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Tegernsee, Münsing - Starnberger See, Ingolstadt, Bad Tölz, Schliersee
Marienplatz is located in the middle of Munich's old town and is designated as a pedestrian zone. Munich is located in the south of Germany and is the capital of Bavaria. The Bavarian metropolis is home to about 1.5 million people and is the center of the Munich region, which has about 6 million inhabitants. Along with Berlin, Hamburg and Bonn, Munich is one of the economic hubs in Germany. Culturally, the megacity on the Isar River also has a lot to offer. Tourists from Europe and all over the world flock to Munich to see the city and its highlights. A stroll on Marienplatz is definitely one of them, countless stores, bars, cafes, inns and restaurants are located here. Enjoy the view of Marienplatz, the New Town Hall and St. Peter's Church with our live webcam at the Old Town Hall.
Marienpatz is about 5,000 m² in size, it has a length of about 100 meters and a width of 50 meters. In the north, the New Town Hall borders the square, in the east stands the Old Town Hall, on the southern and western side the Marienplatz is bordered by many stores, inns, bars, department stores and cafes.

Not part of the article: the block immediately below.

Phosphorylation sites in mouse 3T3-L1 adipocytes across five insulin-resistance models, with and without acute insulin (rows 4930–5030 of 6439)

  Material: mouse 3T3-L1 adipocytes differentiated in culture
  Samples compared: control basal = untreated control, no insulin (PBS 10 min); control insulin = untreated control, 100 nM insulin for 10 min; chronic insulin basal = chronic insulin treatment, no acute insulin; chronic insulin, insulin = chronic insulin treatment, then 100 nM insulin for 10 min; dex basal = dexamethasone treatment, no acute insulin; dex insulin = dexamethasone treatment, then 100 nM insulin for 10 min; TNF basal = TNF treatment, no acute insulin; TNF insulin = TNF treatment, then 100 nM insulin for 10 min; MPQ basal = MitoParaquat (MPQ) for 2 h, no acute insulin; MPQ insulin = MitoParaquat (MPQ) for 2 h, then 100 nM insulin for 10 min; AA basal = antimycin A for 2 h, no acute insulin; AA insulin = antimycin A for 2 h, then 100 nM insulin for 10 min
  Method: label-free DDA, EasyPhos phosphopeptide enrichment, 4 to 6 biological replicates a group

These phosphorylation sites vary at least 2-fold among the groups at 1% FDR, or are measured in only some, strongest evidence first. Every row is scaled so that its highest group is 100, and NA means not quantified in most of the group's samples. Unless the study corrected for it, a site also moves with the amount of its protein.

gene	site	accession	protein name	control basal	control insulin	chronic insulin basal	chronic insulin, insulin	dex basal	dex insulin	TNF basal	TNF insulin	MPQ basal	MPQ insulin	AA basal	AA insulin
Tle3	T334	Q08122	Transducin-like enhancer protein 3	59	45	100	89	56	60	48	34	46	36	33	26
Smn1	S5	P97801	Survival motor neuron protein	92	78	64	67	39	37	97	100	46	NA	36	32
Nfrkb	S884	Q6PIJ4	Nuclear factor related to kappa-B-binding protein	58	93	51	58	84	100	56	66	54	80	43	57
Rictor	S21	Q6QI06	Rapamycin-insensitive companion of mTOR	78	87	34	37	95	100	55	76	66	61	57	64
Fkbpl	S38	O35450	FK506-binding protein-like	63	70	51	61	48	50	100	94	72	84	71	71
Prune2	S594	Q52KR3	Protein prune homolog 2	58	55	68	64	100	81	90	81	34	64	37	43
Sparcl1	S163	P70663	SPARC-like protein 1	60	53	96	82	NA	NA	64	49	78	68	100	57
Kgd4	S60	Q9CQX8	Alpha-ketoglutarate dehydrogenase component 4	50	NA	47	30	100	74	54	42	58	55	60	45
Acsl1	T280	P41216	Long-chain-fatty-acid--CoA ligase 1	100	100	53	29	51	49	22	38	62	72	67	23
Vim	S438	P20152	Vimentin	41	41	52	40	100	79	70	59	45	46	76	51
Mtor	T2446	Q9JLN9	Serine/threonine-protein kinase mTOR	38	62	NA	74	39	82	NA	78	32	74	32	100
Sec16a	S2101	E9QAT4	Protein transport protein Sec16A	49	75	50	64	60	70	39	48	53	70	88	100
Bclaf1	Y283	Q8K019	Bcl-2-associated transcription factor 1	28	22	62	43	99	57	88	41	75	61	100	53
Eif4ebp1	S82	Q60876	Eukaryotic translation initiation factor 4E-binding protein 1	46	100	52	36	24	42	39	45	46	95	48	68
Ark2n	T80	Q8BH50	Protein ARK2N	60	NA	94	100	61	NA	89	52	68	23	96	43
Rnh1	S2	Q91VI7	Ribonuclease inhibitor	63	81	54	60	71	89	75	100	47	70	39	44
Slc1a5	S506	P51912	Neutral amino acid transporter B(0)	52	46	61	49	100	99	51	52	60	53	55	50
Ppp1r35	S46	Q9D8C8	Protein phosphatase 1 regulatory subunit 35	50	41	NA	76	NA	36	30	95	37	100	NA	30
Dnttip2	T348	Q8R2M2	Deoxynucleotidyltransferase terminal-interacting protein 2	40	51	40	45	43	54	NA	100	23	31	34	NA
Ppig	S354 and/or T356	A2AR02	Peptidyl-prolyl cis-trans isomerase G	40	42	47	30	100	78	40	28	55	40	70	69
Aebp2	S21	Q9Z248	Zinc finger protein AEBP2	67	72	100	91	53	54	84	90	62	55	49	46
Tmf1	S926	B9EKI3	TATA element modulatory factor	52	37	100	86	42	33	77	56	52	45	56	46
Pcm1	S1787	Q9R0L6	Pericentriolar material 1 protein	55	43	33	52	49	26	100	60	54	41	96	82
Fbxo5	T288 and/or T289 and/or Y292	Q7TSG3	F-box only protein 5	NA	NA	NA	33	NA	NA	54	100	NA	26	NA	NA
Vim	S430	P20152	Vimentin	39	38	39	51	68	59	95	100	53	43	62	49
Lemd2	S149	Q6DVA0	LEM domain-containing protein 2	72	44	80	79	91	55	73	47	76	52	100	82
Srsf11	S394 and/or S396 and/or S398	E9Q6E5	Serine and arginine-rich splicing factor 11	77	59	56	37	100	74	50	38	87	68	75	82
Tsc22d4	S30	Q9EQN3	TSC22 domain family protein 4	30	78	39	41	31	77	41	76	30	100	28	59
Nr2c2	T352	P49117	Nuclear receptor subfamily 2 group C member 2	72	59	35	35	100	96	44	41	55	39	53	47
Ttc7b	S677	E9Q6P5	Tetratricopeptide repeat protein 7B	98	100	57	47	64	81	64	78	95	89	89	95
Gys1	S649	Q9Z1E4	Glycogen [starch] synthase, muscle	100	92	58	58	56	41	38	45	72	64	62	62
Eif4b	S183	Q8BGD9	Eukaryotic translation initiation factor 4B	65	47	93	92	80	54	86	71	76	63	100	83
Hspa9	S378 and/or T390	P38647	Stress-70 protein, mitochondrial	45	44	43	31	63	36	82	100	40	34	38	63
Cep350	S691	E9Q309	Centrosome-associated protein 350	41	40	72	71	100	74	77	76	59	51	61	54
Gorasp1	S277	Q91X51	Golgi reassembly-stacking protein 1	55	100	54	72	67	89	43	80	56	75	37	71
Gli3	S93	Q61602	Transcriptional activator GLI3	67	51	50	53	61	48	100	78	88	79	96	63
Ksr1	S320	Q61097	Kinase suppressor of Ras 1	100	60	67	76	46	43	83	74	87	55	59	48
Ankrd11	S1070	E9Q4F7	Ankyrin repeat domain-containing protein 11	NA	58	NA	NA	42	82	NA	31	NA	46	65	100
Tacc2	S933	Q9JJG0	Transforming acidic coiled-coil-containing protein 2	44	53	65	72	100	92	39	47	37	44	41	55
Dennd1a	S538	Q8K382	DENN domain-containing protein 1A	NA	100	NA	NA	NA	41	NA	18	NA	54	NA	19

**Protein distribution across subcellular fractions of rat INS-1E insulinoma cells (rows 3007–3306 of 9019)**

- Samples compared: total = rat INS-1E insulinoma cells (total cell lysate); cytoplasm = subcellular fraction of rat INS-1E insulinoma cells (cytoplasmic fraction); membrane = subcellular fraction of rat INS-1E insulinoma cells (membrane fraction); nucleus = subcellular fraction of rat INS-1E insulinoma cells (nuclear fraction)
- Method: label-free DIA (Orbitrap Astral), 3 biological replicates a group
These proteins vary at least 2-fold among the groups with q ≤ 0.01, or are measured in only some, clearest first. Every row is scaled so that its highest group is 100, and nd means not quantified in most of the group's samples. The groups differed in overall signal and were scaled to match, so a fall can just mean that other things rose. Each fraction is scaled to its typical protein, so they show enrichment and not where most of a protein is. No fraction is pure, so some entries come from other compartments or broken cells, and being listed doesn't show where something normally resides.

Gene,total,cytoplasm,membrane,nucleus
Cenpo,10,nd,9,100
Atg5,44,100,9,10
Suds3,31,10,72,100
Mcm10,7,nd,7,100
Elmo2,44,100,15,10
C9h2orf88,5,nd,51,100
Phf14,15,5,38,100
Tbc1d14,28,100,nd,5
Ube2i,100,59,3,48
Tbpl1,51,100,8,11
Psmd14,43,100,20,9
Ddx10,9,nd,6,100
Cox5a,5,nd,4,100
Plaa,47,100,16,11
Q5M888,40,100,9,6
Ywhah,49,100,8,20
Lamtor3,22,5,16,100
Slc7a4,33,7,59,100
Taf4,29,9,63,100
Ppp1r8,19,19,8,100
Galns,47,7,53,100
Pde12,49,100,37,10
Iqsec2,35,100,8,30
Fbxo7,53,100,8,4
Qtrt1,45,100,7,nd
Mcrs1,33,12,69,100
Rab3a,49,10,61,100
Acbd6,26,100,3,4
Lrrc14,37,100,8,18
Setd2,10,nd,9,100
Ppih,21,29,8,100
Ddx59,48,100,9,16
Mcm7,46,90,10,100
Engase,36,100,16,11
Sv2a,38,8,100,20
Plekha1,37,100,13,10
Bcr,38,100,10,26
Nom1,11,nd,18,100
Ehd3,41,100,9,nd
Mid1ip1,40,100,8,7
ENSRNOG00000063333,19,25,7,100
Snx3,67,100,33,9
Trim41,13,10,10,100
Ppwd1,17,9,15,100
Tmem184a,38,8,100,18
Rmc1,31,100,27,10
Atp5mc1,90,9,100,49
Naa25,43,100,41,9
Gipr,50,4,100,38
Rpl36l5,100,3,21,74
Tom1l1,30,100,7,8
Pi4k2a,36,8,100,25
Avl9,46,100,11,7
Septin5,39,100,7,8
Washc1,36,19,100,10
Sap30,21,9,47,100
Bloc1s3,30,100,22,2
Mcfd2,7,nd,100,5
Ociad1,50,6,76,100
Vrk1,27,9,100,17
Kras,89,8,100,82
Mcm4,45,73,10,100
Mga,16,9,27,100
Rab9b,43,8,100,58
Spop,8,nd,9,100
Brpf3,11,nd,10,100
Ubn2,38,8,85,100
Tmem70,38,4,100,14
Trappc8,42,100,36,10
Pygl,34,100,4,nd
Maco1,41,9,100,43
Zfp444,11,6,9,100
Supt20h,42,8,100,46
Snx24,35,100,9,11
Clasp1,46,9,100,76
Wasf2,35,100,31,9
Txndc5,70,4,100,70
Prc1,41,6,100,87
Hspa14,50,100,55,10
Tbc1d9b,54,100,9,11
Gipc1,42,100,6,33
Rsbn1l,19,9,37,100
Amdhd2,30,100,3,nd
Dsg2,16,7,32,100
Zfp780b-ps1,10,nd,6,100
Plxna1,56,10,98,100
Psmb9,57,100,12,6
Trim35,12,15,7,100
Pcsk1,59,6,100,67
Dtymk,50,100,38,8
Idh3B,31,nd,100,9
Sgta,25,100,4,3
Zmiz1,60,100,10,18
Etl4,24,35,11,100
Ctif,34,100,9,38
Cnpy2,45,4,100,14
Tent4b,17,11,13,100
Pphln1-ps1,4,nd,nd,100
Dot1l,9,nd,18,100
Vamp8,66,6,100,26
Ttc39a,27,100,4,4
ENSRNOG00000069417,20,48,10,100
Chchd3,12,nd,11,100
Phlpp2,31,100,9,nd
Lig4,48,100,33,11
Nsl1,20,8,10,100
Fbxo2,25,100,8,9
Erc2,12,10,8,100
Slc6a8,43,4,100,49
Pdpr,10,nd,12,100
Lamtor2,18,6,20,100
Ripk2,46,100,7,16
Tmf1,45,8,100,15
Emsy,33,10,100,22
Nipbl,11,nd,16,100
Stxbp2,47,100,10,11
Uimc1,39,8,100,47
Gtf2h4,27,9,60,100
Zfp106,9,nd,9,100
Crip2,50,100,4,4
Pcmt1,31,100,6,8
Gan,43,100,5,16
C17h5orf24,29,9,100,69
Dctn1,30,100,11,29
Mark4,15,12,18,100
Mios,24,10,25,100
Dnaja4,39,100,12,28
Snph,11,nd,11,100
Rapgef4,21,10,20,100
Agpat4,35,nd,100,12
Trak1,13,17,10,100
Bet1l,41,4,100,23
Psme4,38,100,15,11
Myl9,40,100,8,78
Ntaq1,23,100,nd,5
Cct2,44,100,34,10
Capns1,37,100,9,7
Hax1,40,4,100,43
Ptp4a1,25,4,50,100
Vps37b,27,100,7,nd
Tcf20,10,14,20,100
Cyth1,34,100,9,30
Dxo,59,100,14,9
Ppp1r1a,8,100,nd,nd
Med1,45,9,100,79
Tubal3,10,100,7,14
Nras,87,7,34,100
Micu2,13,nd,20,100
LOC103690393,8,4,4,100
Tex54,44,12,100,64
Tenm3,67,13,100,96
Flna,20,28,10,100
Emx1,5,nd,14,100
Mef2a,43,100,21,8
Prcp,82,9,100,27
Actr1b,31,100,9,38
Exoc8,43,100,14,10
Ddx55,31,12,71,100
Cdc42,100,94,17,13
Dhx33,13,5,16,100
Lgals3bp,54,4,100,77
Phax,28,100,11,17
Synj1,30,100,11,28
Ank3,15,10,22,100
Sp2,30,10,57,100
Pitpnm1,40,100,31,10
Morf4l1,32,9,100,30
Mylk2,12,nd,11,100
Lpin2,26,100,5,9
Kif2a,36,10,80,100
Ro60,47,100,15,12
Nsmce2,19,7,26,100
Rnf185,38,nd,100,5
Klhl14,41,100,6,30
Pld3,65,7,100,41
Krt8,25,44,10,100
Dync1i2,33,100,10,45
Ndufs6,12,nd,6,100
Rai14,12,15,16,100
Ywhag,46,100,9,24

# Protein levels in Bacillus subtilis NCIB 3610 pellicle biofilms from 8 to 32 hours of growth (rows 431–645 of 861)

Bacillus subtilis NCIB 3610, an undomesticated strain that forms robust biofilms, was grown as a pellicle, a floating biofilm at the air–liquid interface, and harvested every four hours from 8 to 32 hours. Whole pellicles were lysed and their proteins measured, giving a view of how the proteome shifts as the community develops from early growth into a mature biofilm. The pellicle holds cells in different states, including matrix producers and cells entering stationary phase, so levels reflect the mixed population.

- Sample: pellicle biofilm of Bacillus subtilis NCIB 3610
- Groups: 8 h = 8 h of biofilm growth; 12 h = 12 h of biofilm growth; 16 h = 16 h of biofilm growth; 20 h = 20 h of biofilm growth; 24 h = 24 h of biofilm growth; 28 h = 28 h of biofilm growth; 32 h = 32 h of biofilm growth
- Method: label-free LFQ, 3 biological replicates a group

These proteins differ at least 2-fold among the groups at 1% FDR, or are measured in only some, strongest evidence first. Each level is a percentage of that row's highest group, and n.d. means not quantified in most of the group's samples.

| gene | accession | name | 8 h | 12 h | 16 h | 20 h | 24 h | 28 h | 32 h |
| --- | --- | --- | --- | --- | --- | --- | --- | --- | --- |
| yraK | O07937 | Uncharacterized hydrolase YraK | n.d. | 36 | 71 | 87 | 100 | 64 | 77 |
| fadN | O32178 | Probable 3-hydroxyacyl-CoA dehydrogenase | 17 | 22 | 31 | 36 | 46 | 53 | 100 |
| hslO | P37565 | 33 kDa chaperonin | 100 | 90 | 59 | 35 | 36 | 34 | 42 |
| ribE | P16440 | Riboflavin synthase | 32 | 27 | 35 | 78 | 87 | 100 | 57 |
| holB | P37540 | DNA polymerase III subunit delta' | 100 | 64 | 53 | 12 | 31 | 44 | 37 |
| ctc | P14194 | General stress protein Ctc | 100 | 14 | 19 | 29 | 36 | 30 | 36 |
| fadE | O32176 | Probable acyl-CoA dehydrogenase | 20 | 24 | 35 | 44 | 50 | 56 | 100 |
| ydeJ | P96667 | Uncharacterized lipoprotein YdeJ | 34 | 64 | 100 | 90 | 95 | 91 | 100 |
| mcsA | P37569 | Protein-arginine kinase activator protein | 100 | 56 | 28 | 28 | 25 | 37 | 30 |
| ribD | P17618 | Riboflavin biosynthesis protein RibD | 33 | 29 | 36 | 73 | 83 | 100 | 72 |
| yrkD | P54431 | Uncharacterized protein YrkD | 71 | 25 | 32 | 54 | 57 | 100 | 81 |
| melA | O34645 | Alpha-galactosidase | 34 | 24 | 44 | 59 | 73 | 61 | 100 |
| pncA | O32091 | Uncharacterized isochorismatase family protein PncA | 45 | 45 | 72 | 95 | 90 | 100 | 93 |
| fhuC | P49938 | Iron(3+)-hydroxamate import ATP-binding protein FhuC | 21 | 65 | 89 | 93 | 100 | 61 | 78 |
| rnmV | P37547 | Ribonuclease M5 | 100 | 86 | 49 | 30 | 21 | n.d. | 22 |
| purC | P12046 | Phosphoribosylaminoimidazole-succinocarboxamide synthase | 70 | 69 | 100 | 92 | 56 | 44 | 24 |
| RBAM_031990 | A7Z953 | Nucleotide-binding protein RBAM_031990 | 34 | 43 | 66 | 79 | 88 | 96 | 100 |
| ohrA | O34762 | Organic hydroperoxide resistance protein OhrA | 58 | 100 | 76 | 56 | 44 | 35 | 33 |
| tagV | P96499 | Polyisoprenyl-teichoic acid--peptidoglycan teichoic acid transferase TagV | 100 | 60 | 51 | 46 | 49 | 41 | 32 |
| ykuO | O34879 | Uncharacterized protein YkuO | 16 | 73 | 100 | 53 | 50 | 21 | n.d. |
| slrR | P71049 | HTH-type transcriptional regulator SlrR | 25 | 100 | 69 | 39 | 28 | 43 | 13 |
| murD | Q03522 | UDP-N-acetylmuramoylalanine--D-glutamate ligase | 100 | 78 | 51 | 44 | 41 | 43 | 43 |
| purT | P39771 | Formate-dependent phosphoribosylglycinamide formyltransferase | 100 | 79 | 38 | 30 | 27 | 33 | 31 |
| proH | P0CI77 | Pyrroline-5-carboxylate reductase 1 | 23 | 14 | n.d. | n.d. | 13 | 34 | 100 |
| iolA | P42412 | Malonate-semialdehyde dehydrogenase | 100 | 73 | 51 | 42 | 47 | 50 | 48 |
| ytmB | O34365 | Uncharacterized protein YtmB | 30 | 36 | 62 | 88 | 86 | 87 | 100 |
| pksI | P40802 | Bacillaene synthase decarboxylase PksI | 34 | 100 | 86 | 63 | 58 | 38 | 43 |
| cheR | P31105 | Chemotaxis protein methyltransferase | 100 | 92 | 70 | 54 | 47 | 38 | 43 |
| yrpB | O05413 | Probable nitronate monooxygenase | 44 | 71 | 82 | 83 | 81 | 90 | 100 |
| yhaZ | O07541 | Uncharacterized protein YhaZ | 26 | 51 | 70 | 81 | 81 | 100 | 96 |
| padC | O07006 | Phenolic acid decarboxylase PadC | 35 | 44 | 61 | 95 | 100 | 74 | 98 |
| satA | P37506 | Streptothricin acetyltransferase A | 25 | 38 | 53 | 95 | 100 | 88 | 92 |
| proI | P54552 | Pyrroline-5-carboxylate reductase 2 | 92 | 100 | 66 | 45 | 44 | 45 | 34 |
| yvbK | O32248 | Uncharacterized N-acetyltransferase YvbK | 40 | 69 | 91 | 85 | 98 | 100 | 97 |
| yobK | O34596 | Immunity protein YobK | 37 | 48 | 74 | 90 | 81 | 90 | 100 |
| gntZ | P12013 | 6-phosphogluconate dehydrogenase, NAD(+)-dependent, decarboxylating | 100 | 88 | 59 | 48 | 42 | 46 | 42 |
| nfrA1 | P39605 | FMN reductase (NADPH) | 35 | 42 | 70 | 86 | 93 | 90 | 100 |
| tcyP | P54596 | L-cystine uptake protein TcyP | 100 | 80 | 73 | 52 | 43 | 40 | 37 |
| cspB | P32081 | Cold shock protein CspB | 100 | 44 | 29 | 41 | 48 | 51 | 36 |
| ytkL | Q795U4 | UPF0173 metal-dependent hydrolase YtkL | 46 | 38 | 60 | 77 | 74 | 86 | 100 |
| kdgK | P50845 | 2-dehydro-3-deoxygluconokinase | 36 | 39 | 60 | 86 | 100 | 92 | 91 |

Marienplatz in Munich looks back on a long history, which began in 1158 with the founding of Munich by Henry the Lion. Since the very beginning, Marienplatz has been the center and heart of the city. Throughout contemporary history, the square has been determinant for urban development and life in the city. In 1315, Munich was granted market freedom by Emperor Ludwig, who attached to it the condition that Marienplatz, then called Marktplatz (Market place), must remain undeveloped for all time. In the following centuries, today's Marienplatz continued to be called simply "Platz" or "Markt" and served as a trading place for various foodstuffs. In the late Middle Ages, executions and knights tournaments were also held on Marienplatz, and it was also the venue for festive ceremonies such as the imperial visits in the 15th and 16th centuries. In 1481, with the demolition of various buildings, a rectangular free square was created. About 100 years later, the construction of the “countryside” houses began, in which the representatives of the estates of the Bavarian Duke were seated. With these constructions, the square became a place of political activity, which it has remained to this day. Another historical event took place in 1638, when Electoral Prince Maximilian I erected the “Mariensäule” (Maria Column) to express his gratitude for the protection of the town during the Swedish occupation in the Thirty Years' War. Today, the Mariensäule is one of the landmarks of Munich. After relocating the grain market in 1853 to the Schrannenhalle on Blumenstraße, the Schrannenplatz square was finally renamed Marienplatz square on October 9, 1854. The New Town Hall was then built between 1867 and 1909, and a total of 21 town houses with arcades and fine stucco facades had to make place for the new colossal building. As of 1888, streetcars also ran on Marienplatz. During the Second World War, the houses around Marienplatz were badly damaged and partially destroyed, including the baroque "Peterhof". The last major change took place with the transformation into a pedestrian zone in 1972; until then Marienplatz was accessible to private cars, ever since, people can stroll around to their heart's desire.